Quintana, who turns 34 in January, had a strong 2022 season for the Pittsburgh Pirates and St. Louis Cardinals.
Even after signing Quintana, the Mets remain interested in landing Japanese ace Kodai Senga.
With Quintana on board, he joins a Mets rotation that includes Justin Verlander, Max Scherzer, and Carlos Carrasco. If the Mets land Senga as well, he would fill out the starting five (and offer tons of upside) -- leaving David Peterson and Tylor Megill as valuable depth options.
In 165.2 innings over 32 starts last season, Quintana had a 2.93 ERA (2.99 FIP) and 1.21 WHIP with 137 strikeouts.
Quintana's 0.4 home runs allowed per nine led the league.
Before his impressive 2022 campaign, Quintana struggled in 2021 (6.43 ERA and 1.73 WHIP), 2020 (4.50 ERA and 1.30 WHIP), and 2019 (4.68 ERA and 1.38 WHIP).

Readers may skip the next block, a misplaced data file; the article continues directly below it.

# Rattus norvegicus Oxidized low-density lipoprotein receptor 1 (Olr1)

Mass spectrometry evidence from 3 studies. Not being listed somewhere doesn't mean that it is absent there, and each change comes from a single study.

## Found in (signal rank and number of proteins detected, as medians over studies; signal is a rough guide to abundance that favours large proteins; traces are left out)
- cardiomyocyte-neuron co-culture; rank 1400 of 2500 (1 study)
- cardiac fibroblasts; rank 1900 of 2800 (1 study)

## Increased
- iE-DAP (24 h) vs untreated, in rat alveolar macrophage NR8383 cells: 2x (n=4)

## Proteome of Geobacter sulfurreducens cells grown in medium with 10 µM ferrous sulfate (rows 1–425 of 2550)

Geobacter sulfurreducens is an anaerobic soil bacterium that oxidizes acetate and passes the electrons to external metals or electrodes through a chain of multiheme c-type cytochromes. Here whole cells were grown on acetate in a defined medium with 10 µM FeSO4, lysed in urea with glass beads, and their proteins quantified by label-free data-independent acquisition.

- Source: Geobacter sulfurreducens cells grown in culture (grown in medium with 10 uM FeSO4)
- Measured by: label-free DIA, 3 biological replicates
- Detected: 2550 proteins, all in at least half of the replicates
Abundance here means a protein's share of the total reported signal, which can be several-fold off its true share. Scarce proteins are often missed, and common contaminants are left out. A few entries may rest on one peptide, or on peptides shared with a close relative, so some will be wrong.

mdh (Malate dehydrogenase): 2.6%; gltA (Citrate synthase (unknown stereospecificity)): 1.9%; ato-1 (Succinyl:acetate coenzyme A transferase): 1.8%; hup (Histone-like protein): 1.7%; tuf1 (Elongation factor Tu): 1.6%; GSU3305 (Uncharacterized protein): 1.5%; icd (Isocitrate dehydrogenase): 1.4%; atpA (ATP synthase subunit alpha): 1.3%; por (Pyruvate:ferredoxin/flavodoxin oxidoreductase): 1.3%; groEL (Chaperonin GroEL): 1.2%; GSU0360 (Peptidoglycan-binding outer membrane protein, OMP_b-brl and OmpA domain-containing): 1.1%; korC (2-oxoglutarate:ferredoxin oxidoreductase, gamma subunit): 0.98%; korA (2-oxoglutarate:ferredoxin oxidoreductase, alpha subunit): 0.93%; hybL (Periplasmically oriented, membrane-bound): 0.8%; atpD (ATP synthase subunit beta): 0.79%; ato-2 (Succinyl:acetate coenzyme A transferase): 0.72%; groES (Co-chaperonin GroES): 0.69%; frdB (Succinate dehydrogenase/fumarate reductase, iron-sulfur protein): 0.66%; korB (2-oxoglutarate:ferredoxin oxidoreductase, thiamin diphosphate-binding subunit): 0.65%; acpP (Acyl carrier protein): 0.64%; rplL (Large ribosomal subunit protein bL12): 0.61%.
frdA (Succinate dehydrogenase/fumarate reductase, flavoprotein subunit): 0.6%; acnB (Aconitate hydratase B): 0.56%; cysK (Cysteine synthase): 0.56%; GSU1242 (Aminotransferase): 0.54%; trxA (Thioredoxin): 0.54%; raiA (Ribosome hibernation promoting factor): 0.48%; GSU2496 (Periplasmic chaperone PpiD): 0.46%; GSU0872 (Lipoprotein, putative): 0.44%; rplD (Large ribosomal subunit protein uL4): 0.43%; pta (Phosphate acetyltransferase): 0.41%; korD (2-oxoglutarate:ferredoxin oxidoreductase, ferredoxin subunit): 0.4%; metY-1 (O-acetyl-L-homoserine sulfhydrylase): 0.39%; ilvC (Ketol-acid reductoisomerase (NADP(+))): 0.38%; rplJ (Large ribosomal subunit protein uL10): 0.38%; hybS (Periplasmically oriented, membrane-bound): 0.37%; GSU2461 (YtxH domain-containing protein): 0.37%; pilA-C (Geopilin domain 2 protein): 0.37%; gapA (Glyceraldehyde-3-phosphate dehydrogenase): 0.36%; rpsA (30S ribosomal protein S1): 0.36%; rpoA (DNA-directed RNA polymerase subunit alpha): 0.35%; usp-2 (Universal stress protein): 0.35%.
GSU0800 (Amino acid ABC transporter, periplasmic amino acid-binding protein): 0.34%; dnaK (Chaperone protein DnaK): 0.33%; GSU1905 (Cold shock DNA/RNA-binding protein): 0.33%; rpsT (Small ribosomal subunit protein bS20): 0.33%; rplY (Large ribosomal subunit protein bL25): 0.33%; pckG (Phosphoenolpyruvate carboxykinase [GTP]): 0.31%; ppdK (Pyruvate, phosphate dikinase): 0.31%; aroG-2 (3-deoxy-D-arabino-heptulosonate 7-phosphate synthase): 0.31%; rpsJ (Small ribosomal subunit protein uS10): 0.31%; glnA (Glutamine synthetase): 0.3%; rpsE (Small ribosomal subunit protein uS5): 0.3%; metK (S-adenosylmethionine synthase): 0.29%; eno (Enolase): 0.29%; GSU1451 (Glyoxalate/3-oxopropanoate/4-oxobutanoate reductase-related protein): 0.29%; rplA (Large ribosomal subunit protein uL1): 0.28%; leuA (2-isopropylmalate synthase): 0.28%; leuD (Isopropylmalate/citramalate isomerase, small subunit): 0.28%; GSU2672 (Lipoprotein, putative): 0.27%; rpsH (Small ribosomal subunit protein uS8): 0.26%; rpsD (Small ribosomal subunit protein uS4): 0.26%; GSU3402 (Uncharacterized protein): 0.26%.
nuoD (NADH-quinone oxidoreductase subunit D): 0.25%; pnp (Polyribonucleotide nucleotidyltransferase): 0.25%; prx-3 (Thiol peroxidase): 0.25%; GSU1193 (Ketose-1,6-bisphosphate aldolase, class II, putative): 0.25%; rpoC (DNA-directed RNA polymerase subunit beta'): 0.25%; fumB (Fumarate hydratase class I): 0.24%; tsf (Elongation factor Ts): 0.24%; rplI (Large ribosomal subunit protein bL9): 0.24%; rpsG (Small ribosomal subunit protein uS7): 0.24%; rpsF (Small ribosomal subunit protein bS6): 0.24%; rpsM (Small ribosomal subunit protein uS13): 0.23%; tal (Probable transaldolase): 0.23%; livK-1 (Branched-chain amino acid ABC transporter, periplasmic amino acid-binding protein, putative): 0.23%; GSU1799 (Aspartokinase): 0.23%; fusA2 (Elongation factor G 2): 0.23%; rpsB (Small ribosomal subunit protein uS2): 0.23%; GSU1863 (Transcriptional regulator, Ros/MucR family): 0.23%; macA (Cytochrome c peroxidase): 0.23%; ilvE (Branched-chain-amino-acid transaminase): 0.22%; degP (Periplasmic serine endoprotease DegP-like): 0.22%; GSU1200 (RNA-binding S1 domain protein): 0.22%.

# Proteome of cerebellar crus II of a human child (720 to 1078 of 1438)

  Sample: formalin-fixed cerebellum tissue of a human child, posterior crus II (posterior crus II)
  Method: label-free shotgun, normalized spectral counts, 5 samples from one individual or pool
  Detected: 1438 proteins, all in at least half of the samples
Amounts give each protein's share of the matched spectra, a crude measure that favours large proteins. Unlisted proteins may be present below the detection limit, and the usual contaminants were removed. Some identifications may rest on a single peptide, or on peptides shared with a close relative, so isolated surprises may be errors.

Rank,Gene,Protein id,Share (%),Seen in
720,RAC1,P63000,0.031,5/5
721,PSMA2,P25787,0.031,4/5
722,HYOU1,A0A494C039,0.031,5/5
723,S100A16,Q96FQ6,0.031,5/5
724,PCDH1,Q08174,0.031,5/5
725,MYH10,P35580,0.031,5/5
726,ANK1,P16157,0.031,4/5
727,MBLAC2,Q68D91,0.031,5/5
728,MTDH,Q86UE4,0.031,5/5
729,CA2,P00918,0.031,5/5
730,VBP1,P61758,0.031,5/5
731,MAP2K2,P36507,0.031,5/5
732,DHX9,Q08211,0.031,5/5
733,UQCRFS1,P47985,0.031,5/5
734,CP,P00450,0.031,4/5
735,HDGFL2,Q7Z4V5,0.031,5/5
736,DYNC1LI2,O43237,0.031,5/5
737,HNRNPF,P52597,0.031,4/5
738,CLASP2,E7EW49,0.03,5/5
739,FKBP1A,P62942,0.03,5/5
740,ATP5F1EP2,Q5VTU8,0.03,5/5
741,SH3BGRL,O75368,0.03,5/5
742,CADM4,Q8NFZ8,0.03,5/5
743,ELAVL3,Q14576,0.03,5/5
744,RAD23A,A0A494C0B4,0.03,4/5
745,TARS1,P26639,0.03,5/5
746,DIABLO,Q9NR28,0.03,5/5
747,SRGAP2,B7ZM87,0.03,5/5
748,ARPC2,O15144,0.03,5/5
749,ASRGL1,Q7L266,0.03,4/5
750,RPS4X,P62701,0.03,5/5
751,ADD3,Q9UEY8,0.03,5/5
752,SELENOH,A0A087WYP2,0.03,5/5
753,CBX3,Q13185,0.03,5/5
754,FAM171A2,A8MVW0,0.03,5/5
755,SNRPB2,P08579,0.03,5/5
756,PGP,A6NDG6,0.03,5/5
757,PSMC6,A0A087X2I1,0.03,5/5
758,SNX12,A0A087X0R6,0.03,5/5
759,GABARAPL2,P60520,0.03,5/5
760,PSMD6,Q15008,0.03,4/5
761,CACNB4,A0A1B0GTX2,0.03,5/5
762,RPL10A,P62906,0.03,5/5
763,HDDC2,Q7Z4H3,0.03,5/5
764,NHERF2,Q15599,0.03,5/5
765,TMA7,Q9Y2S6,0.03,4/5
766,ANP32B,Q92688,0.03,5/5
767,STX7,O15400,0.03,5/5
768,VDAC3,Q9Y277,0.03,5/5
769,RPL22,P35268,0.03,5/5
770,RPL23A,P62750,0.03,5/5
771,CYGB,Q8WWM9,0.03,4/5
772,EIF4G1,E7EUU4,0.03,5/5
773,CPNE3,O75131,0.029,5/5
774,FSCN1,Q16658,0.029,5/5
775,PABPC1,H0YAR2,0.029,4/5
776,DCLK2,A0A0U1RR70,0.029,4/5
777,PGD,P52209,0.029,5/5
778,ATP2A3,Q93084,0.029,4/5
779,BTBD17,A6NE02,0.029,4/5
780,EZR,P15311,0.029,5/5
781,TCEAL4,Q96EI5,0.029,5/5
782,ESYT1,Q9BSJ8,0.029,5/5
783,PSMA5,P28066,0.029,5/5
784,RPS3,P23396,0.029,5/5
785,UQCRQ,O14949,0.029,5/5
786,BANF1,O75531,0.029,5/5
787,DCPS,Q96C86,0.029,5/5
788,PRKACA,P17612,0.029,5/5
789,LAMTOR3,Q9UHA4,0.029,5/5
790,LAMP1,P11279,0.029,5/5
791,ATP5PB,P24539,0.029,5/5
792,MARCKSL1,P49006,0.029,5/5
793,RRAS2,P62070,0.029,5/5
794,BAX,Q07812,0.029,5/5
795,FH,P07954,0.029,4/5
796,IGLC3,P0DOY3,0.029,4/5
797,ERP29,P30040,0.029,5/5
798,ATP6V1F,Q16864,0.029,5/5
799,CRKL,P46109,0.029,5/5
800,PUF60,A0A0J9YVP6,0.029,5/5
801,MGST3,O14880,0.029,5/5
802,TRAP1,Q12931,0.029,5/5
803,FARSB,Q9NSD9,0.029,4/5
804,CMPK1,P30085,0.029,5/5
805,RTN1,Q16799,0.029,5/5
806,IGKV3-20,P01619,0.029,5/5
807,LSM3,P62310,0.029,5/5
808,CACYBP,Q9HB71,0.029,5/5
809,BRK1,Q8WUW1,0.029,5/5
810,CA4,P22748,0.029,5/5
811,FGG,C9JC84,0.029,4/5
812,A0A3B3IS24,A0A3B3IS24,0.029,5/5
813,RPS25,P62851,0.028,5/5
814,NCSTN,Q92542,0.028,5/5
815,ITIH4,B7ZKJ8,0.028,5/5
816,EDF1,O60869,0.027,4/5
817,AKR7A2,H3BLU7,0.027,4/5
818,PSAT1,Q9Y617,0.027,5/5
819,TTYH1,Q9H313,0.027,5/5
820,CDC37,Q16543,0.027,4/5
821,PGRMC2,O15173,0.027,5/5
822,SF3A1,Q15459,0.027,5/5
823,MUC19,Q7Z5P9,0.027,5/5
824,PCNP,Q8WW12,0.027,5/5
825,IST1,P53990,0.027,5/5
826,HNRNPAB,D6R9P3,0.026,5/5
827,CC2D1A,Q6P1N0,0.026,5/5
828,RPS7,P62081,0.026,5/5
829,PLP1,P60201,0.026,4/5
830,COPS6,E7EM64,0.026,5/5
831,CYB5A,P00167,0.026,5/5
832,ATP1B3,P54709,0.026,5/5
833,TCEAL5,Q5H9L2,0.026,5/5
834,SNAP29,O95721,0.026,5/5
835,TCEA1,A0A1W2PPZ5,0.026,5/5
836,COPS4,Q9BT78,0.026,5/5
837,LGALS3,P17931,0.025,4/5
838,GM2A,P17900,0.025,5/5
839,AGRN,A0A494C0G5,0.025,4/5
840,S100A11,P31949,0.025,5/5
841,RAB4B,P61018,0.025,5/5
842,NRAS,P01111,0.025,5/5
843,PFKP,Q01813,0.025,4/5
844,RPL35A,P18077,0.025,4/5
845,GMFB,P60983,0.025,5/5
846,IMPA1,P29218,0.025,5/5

During his 11-year career with the Cardinals, Pirates, San Francisco Giants, Los Angeles Angels, Chicago Cubs, and White Sox, Quintana has a 3.75 ERA (3.62 FIP) and 1.27 WHIP with 1,532 strikeouts in 1.723.2 innings -- a rate of 8.0 strikeouts per nine.
Considering what other free agent starting pitchers have gotten in recent days -- Jameson Taillon's four year-deal with the Chicago Cubs was worth $71 million and Taijuan Walker's four-year deal with the Philadelphia Phillies was worth $72 million -- the Mets could be getting a steal with Quintana if he can come close to replicating what he did in 2022.
And a look at Quintana's advanced numbers from last season via Baseball Savant show more good than bad.
He was near the bottom of the league in xBA and whiff percentage, but elite when it came to average exit velocity against and chase rate, and well above average in barrel percentage and hard hit percentage.